Putting the “Culture” Back in “Agriculture”
By Wendy Allen | Photos By Jim Klousia 0
“Foodshed” has in recent years become a popular term in local food lingo, and now we find a unique organization taking the concept a step further. Wormfarm Institute co-founders Jay Salinas and Donna Neuwirth have embarked on a journey to grow a local “cultureshed,” a place where food, art and community connect, starting with the Wormfarm itself.
It all began in 1995 with the Wormfarm CSA serving customers from Chicago, Salinas and Neuwirth’s former home. As the pair delved into the connection between urban and rural communities, “It quickly became clear how art and community were so linked to food and can be what reinvigorates a healthy rural culture,” says Donna. So in 2000, they created the nonprofit Wormfarm Institute, from which has emerged a range of projects that have indeed added a new cultural dimension to the Reedsburg area: the Woolen Mill gallery hosting homegrown and national art exhibits, an on-farm artist residency program, community workshops and a twice-monthly speaker series. All this in addition to keeping the worms happy.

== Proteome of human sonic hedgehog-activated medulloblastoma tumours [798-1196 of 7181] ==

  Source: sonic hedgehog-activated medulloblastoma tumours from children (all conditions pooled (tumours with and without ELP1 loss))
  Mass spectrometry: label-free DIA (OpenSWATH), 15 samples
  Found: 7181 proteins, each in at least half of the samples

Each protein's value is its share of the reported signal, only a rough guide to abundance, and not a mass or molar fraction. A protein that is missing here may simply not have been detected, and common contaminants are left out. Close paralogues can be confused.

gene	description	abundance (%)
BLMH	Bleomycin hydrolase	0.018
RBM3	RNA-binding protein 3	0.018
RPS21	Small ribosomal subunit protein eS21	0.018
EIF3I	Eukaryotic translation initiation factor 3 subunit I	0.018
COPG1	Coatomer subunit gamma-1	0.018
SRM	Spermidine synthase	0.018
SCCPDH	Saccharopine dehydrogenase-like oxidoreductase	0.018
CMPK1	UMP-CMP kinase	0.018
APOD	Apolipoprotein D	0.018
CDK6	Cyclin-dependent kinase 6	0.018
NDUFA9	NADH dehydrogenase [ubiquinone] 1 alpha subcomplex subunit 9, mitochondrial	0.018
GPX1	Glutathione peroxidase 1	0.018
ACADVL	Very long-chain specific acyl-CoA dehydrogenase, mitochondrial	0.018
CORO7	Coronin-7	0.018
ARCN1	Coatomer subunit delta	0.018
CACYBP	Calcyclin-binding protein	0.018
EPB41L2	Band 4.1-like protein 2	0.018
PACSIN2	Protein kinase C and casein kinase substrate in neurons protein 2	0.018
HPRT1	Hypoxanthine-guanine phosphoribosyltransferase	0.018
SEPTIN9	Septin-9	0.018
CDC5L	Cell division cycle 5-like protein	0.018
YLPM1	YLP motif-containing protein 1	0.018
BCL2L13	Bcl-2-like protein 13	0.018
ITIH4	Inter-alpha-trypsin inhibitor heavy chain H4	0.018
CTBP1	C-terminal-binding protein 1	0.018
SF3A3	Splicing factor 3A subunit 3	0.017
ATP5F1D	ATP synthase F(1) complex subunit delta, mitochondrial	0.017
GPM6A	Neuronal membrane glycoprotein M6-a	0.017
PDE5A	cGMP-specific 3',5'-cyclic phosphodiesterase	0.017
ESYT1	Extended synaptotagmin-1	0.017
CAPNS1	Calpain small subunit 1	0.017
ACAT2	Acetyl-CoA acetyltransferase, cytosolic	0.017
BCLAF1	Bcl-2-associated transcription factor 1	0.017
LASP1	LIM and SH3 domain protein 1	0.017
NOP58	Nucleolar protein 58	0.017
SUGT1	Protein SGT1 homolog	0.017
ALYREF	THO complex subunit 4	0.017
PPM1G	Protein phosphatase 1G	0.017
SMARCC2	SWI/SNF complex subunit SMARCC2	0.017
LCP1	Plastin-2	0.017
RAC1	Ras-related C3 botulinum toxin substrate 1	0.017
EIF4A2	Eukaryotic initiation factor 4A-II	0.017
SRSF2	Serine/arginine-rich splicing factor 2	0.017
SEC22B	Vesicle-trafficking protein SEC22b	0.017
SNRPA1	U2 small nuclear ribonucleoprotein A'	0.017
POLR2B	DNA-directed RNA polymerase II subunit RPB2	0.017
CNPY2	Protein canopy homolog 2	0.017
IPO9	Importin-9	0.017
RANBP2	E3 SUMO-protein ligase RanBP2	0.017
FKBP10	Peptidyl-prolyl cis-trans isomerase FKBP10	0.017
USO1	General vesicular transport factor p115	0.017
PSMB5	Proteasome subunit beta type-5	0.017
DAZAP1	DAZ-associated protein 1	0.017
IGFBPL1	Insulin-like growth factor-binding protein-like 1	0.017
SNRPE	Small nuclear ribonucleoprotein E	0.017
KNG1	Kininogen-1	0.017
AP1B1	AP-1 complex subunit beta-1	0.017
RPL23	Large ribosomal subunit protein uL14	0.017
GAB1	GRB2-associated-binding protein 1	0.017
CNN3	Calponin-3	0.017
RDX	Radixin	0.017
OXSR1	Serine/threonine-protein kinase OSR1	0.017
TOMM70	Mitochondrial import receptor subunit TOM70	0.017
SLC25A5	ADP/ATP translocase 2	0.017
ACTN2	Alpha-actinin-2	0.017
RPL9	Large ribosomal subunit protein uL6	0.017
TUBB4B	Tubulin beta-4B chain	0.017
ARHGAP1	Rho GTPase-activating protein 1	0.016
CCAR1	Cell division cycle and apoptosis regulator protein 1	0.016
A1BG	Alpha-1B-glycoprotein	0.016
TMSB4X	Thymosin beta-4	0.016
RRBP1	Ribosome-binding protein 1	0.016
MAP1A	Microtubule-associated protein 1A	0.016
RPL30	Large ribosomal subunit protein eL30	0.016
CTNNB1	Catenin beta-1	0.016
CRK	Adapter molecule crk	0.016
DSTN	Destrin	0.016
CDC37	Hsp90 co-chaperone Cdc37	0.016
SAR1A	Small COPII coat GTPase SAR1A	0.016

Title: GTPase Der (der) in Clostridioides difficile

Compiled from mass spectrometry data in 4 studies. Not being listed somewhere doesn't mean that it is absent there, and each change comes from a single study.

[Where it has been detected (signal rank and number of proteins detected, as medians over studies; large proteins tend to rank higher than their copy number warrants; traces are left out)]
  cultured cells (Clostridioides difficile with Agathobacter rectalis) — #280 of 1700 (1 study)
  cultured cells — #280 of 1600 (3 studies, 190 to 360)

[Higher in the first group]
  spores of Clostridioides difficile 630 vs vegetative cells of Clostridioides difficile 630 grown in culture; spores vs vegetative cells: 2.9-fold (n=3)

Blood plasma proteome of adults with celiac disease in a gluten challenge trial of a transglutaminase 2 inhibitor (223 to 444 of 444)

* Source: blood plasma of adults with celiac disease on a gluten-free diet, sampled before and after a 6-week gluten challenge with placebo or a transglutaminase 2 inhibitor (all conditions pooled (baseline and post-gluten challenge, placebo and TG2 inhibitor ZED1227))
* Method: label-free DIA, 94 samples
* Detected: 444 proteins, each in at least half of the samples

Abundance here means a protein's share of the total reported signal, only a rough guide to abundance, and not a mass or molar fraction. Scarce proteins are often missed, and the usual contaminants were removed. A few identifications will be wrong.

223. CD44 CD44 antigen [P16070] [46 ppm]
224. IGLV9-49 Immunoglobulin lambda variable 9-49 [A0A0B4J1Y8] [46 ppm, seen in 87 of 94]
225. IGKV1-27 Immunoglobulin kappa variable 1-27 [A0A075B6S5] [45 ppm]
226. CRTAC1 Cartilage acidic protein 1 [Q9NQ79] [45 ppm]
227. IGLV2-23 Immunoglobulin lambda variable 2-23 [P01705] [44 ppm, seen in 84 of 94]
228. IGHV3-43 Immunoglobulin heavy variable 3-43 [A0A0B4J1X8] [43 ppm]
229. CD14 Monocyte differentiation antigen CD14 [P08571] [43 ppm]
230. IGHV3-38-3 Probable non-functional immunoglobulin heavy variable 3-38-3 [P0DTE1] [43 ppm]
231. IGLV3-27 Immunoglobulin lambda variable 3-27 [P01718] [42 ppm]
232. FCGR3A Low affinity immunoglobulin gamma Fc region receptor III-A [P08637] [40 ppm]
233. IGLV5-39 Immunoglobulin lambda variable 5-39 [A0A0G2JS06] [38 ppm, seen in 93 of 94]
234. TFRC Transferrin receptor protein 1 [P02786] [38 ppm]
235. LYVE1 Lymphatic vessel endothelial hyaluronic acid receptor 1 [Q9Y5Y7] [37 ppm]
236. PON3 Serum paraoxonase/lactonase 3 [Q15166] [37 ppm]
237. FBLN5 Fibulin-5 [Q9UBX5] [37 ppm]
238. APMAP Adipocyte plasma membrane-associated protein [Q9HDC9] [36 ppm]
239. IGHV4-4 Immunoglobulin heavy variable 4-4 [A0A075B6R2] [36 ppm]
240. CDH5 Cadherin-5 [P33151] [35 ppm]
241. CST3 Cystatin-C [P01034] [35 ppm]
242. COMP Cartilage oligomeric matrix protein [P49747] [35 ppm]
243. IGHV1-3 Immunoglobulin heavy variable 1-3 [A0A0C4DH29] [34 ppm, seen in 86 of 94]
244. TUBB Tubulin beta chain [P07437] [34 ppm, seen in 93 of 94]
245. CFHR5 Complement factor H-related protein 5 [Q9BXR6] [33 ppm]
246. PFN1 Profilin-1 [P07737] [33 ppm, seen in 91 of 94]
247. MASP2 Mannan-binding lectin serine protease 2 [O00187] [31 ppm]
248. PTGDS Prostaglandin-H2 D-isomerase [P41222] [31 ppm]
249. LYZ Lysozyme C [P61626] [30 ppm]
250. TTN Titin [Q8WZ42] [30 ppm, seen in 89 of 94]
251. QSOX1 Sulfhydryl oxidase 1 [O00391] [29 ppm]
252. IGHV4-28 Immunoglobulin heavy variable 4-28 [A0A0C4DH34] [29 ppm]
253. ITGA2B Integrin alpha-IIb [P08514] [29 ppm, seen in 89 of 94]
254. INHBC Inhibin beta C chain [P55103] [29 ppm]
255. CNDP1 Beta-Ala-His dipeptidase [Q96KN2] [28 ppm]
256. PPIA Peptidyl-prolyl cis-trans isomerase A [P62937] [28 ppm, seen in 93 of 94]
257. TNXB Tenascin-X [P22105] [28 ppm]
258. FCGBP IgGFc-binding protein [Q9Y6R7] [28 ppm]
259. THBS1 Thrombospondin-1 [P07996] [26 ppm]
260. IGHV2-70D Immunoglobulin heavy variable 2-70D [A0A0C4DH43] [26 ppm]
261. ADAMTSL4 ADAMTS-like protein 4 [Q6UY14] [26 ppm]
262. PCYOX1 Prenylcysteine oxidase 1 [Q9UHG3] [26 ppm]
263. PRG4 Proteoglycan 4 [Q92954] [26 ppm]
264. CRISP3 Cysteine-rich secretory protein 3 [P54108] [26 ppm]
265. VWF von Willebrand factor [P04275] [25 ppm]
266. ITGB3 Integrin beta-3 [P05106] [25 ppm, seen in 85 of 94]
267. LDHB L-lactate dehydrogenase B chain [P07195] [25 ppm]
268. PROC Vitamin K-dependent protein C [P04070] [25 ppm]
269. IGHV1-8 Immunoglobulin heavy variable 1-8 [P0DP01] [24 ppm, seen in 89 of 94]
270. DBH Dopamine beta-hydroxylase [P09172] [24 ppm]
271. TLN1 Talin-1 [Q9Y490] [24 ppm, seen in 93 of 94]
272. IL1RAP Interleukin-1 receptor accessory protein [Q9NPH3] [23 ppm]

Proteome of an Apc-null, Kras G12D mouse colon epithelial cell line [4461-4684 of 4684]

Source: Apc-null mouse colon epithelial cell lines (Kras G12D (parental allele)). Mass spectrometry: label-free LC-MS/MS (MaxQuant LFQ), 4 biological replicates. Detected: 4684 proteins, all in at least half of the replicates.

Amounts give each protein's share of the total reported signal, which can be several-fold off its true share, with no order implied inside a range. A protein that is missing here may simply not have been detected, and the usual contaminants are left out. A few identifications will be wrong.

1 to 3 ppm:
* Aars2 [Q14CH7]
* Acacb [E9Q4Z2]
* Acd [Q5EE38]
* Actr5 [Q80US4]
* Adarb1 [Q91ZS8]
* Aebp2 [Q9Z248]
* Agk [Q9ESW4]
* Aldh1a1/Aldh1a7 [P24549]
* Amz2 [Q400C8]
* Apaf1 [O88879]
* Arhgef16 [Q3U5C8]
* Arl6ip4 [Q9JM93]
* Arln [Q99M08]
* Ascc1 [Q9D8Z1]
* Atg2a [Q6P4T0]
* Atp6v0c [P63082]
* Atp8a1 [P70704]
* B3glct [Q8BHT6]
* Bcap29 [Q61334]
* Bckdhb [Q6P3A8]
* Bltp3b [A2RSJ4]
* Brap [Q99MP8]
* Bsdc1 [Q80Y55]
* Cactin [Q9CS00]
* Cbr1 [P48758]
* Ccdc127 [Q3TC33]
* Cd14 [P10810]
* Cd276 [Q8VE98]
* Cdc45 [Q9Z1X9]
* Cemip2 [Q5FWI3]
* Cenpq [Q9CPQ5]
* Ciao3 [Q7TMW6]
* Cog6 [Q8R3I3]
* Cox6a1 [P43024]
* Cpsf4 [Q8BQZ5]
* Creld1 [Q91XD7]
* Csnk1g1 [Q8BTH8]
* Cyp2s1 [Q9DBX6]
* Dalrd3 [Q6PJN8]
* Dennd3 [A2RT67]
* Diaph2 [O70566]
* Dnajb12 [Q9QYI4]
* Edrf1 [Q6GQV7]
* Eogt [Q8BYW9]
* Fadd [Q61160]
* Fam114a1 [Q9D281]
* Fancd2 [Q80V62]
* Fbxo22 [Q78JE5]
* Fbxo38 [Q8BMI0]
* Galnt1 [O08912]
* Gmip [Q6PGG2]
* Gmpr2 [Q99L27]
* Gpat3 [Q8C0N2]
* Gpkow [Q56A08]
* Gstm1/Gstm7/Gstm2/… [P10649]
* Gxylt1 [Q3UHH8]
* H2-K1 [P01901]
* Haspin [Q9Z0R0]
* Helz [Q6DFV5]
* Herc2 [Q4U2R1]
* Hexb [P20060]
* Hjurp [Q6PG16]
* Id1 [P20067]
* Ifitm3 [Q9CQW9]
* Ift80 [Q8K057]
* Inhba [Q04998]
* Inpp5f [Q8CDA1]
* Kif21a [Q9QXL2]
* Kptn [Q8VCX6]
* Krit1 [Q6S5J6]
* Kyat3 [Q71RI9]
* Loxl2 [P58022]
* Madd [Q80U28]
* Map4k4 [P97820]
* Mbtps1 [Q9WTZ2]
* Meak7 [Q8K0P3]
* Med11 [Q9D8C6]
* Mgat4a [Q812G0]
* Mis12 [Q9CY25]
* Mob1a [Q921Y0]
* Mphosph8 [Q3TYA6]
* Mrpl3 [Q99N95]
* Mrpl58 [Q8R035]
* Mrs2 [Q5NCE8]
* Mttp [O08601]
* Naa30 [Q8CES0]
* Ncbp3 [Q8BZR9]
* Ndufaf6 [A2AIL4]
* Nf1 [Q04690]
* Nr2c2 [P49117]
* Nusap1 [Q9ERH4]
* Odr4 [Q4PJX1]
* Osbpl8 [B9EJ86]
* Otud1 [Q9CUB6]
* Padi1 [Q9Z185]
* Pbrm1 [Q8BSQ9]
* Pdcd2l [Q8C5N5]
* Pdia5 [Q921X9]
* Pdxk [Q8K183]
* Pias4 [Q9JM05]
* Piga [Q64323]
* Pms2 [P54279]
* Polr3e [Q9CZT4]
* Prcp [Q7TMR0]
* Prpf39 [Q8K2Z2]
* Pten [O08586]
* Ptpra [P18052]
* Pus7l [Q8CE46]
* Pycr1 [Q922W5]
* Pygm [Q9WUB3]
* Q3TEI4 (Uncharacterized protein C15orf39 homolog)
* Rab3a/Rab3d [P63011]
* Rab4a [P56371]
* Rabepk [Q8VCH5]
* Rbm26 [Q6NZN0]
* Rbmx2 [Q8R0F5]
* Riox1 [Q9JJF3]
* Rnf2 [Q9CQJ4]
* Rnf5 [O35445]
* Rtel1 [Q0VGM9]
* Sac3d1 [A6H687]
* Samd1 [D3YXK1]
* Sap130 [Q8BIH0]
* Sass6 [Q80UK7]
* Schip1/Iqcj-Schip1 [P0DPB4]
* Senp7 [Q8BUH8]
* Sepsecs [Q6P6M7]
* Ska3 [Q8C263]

Obviously, their time is spread impossibly thin, but they still took a moment to sit on the porch overlooking a well-tended garden, fawn over the farm’s newest addition—an adopted kitten dubbed “Ren”—and chat about their next big project, one for which Donna is visibly excited.
If you’ve driven through farm country this summer, you may have noticed a farm stand or two nestled by a country driveway. A simple structure, shelves for produce stocked daily, a jar for payments on the honor system. Maybe a bird has taken up residence in the eaves and some creepers have claimed one wall so that it’s almost part of the landscape.